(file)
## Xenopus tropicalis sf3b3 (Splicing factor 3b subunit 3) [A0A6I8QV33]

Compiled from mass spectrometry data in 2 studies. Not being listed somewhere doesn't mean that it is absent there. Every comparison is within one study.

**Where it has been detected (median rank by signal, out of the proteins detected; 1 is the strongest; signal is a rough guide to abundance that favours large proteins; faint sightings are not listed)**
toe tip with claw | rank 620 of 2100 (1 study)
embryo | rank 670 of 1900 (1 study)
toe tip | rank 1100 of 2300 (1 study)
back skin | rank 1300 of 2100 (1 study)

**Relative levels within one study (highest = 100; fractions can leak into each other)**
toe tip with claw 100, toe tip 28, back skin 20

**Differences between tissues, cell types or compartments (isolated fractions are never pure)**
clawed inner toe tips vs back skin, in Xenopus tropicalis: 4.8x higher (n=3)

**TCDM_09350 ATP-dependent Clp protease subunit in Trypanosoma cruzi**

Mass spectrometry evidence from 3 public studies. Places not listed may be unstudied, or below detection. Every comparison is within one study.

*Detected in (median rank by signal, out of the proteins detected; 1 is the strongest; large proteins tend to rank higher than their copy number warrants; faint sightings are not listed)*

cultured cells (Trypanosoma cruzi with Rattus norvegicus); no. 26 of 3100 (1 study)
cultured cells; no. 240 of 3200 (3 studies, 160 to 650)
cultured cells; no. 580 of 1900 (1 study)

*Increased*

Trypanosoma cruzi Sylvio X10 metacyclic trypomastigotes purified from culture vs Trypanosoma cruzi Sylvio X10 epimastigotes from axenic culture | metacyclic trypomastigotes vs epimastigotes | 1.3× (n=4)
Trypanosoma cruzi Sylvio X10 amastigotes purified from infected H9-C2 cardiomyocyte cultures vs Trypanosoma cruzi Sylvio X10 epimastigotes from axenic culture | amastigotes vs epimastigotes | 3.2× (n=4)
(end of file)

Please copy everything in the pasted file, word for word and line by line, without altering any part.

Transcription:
## Xenopus tropicalis sf3b3 (Splicing factor 3b subunit 3) [A0A6I8QV33]

Compiled from mass spectrometry data in 2 studies. Not being listed somewhere doesn't mean that it is absent there. Every comparison is within one study.

**Where it has been detected (median rank by signal, out of the proteins detected; 1 is the strongest; signal is a rough guide to abundance that favours large proteins; faint sightings are not listed)**
toe tip with claw | rank 620 of 2100 (1 study)
embryo | rank 670 of 1900 (1 study)
toe tip | rank 1100 of 2300 (1 study)
back skin | rank 1300 of 2100 (1 study)

**Relative levels within one study (highest = 100; fractions can leak into each other)**
toe tip with claw 100, toe tip 28, back skin 20

**Differences between tissues, cell types or compartments (isolated fractions are never pure)**
clawed inner toe tips vs back skin, in Xenopus tropicalis: 4.8x higher (n=3)

**TCDM_09350 ATP-dependent Clp protease subunit in Trypanosoma cruzi**

Mass spectrometry evidence from 3 public studies. Places not listed may be unstudied, or below detection. Every comparison is within one study.

*Detected in (median rank by signal, out of the proteins detected; 1 is the strongest; large proteins tend to rank higher than their copy number warrants; faint sightings are not listed)*

cultured cells (Trypanosoma cruzi with Rattus norvegicus); no. 26 of 3100 (1 study)
cultured cells; no. 240 of 3200 (3 studies, 160 to 650)
cultured cells; no. 580 of 1900 (1 study)

*Increased*

Trypanosoma cruzi Sylvio X10 metacyclic trypomastigotes purified from culture vs Trypanosoma cruzi Sylvio X10 epimastigotes from axenic culture | metacyclic trypomastigotes vs epimastigotes | 1.3× (n=4)
Trypanosoma cruzi Sylvio X10 amastigotes purified from infected H9-C2 cardiomyocyte cultures vs Trypanosoma cruzi Sylvio X10 epimastigotes from axenic culture | amastigotes vs epimastigotes | 3.2× (n=4)